On the heels of the Newton County Board of Commissioners approving a rollback millage rate to offset a budget shortfall, Porterdale City Council members discussed increasing the town’s millage rate in order to continue offering services at the present level.
Porterdale will need to amend their 2010 budget in order to balance it after the total assessed value of homes in Porterdale decreased 32.27 percent from 2009 to 2010 — leaving a budget hole of $103,617.22 for the remainder of FY10.
At Tuesday night’s work session, the council discussed a rollback rate and increases of 2, 3 and 4 mills. The town’s current millage rate is 9.156. A rollback rate, or a millage rate that would allow the town to collect the same amount in property taxes as it did the year before even though the net digest is down, would be 13.518 mills.
City Manager Bob Thomson presented figures to the council at Tuesday’s work session and reminded them that the city has changed health insurance plans to save money, has not filled two positions in the public works department and needs two more police officers based on the town’s crime rates. Police Chief Wayne Digby confirmed that according to a formula devised by the Georgia Association of Chiefs of Police, Porterdale was operating two officers short.
"The budget is not fat is basically what I’m trying to say," Thomson said.
Thomson said each mill increase over the rollback rate generates around $17,000 more a year. His initial presentation was for a 2 mill increase, which he said would cost the average homeowner $2 to $5 extra a month.
Councilman Robert Foxworth asked what 3 and 4 mill increases would look like because he and other council members want the city to pay 80 percent of employees’ health benefit premiums rather than the 60 percent they currently pay as well as be able to hire more police officers.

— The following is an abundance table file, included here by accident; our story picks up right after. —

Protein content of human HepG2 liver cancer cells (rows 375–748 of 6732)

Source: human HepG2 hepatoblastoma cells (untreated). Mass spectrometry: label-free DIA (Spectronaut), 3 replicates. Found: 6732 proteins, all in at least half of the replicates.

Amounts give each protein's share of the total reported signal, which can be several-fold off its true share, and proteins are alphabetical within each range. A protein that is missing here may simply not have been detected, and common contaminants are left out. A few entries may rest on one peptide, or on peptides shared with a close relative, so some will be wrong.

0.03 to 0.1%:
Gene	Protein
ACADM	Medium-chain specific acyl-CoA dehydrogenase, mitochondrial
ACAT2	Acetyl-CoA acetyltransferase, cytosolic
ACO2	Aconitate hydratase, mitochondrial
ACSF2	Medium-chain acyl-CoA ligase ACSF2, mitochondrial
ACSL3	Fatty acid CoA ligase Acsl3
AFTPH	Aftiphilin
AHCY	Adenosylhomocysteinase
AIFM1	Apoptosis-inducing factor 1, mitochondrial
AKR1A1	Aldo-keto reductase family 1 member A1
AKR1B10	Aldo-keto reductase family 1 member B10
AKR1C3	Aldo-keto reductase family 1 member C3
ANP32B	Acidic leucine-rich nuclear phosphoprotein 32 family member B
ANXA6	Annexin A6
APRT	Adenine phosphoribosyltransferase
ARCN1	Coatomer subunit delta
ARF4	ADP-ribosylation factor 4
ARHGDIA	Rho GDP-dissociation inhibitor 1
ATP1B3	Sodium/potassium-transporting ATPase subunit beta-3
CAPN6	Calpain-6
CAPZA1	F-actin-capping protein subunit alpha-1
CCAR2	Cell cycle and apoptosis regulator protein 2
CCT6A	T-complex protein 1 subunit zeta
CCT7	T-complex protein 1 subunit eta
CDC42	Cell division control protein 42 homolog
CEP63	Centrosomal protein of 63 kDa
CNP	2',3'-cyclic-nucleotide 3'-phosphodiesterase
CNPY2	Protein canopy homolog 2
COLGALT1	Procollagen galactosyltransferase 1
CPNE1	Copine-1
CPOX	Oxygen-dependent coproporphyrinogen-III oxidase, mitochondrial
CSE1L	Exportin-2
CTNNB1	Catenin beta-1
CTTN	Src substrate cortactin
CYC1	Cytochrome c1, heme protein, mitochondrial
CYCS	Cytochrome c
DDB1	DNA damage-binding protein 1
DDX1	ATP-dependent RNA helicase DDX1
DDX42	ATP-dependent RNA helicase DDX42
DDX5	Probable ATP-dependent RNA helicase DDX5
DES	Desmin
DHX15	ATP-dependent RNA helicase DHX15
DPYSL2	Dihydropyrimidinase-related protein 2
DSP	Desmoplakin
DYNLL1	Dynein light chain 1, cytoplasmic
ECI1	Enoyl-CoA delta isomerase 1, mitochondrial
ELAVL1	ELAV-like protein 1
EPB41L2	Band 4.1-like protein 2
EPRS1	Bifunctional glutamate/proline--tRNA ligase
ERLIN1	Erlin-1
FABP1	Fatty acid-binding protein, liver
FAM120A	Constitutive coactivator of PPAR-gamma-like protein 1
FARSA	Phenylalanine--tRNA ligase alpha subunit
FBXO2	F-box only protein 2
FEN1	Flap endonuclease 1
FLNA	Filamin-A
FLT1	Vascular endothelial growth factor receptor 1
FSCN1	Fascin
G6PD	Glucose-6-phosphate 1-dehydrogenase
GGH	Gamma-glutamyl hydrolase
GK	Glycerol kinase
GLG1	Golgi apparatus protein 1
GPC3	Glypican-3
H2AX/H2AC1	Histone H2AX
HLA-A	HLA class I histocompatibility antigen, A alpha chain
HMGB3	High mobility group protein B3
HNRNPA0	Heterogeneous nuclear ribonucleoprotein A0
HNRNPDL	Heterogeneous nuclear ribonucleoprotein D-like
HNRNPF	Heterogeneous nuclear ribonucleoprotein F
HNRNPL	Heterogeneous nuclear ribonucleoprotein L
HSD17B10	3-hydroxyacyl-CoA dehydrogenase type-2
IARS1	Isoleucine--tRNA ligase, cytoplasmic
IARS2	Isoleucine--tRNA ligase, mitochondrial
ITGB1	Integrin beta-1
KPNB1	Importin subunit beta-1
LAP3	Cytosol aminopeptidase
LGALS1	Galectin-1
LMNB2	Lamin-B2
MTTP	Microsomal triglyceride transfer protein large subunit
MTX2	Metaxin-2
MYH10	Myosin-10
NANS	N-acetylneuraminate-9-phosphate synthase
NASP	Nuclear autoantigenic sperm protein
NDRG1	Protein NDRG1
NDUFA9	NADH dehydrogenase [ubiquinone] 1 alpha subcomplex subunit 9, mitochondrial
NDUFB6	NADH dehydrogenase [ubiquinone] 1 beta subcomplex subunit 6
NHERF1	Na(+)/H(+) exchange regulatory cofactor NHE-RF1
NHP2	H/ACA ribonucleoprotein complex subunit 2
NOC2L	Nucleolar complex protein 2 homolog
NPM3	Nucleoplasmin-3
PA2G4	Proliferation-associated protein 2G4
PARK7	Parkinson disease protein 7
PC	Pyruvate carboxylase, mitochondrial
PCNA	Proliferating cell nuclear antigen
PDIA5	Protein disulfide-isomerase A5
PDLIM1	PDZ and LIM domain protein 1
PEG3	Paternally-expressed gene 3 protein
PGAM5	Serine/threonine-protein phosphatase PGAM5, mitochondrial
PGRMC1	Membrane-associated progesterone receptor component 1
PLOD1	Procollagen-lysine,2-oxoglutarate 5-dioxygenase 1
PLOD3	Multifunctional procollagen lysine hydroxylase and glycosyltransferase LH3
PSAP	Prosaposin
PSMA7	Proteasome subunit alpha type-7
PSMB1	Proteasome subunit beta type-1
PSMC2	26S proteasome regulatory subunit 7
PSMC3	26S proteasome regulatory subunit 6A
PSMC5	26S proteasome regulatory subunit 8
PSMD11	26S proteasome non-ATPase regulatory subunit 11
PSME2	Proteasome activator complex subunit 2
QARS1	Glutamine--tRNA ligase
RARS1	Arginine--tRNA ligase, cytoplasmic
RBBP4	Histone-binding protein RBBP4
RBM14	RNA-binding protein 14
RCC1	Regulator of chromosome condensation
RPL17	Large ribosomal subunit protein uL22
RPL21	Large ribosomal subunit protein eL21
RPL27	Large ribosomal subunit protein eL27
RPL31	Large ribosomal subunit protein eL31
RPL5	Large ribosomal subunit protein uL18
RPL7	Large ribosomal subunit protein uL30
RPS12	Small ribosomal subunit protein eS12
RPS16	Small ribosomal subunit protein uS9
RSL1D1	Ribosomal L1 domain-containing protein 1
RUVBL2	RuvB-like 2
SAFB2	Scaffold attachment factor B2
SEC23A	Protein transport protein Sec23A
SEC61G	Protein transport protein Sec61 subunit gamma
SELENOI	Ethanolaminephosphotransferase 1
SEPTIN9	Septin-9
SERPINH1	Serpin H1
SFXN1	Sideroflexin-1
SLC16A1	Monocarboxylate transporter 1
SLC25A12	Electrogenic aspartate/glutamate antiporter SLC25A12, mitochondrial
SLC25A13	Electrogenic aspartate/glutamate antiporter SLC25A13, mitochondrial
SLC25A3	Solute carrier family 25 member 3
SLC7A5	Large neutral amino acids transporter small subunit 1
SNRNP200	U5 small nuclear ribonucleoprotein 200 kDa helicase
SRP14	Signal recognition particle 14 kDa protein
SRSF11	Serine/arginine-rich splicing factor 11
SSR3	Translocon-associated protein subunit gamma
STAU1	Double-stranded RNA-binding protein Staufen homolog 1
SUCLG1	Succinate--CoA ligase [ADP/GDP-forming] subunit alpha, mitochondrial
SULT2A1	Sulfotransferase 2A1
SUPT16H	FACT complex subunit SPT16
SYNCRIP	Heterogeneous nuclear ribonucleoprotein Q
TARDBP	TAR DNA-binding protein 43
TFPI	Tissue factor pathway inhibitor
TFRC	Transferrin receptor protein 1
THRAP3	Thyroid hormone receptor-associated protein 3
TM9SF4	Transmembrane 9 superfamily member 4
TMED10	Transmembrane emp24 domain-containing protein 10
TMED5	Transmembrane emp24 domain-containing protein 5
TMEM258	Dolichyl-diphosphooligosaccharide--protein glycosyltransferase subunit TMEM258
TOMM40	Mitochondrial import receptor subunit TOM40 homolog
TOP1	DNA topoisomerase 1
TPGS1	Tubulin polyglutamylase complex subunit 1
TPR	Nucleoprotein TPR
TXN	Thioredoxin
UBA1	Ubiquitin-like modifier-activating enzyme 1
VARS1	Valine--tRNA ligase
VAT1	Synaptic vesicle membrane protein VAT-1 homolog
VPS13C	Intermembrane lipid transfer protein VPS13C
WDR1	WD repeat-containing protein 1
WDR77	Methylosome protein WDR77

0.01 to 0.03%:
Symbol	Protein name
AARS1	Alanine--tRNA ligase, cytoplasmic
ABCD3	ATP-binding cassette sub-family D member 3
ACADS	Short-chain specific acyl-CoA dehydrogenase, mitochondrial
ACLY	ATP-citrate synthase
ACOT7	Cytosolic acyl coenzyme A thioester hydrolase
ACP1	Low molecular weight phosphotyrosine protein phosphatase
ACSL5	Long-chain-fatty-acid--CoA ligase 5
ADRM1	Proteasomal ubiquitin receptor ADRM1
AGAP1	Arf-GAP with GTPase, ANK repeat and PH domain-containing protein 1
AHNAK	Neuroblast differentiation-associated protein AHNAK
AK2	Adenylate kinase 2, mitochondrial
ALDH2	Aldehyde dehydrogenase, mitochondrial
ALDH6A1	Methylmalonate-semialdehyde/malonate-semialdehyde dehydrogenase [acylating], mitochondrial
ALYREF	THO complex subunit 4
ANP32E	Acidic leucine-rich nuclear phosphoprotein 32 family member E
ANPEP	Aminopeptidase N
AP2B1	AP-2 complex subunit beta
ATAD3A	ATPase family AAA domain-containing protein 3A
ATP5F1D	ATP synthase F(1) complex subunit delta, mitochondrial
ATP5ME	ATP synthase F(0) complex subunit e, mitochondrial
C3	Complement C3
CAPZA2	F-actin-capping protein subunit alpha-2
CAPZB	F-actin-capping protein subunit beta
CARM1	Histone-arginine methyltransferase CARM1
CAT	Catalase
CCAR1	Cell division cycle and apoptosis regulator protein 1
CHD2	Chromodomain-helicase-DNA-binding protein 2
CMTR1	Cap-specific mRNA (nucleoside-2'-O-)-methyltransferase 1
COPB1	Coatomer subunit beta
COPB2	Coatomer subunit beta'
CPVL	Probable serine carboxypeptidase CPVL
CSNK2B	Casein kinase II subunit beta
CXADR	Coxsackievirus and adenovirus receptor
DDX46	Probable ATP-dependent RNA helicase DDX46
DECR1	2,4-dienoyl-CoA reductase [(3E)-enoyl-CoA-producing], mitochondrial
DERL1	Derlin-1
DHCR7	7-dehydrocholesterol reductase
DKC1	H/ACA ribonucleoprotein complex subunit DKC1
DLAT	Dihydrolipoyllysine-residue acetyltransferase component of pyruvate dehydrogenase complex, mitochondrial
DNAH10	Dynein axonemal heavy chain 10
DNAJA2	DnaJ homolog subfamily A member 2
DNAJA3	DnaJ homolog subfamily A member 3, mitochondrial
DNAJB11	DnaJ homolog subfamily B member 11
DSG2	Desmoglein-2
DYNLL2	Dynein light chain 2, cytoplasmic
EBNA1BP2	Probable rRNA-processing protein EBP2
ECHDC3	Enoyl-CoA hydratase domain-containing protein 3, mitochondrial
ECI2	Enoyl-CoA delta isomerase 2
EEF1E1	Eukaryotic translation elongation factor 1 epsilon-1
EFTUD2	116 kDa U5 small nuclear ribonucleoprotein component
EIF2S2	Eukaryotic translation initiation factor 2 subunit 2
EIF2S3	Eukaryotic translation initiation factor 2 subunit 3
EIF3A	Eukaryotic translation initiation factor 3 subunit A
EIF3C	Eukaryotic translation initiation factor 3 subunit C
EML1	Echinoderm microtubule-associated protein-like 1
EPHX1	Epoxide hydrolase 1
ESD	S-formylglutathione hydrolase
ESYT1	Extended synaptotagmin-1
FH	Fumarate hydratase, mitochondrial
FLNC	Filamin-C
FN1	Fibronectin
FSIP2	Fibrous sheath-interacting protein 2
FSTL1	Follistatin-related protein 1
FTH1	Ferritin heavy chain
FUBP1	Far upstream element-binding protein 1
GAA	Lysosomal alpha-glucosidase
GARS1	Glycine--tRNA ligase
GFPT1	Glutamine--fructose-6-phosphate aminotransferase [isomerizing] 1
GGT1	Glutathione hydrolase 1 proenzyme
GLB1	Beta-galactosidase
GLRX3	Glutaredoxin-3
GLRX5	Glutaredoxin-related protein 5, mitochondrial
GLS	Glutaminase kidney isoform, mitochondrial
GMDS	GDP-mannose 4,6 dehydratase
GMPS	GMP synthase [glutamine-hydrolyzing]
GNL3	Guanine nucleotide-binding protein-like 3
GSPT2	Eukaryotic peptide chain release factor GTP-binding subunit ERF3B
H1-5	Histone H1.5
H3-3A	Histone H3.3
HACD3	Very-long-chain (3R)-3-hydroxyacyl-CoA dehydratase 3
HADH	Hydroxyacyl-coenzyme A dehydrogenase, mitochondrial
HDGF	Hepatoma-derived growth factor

Thomson presented the council with a cross section of real assessed values of homes in Porterdale so they could see the impact of increased millage rates on homeowners. A home on Magan Court with an assessed value of $36,467, on the high end for Porterdale, would pay $145.87 more than last year at a 4 mill increase. A home on Ivy Street with a low-end assessed value of $10,485 would see a $38.16 increase over last year’s bill.
"A tax increase compared to the cost of a carton of cigarettes is not that bad," said Lowell Chambers, councilman.
Thomson said the council should be mindful of other increases, such as increased wholesale water rates the city will have to pass along, that residents will have to bear as well.
Mayor Bobby Hamby informed the council that Gov. Sonny Perdue had approved the council’s measure to implement a citywide Homestead Tax Exemption that will virtually erase any increases for primary homeowners. The exemption will have to be put on a referendum and voted on by the citizens of the town sometime later this year.
Councilman Mike Harper said the council needed to consider seriously an actual tax increase because economy projections across the country remain bleak.
"Don’t raise it just enough to get by," Harper said, "or we’ll have to do this again next year."
Councilman Robert Foxworth agreed adding that everyone needed to pitch in if they wanted their level of service to be maintained or improved. The council reached a consensus that a 4 mill increase would be advertised in The News, the county’s legal organ.
"It’s not five members of the council that are benefiting," said Chambers. "It’s the workers, the garbage collectors and police officers."
The council will hold three public hearings and approve the millage rate at their July 12 meeting.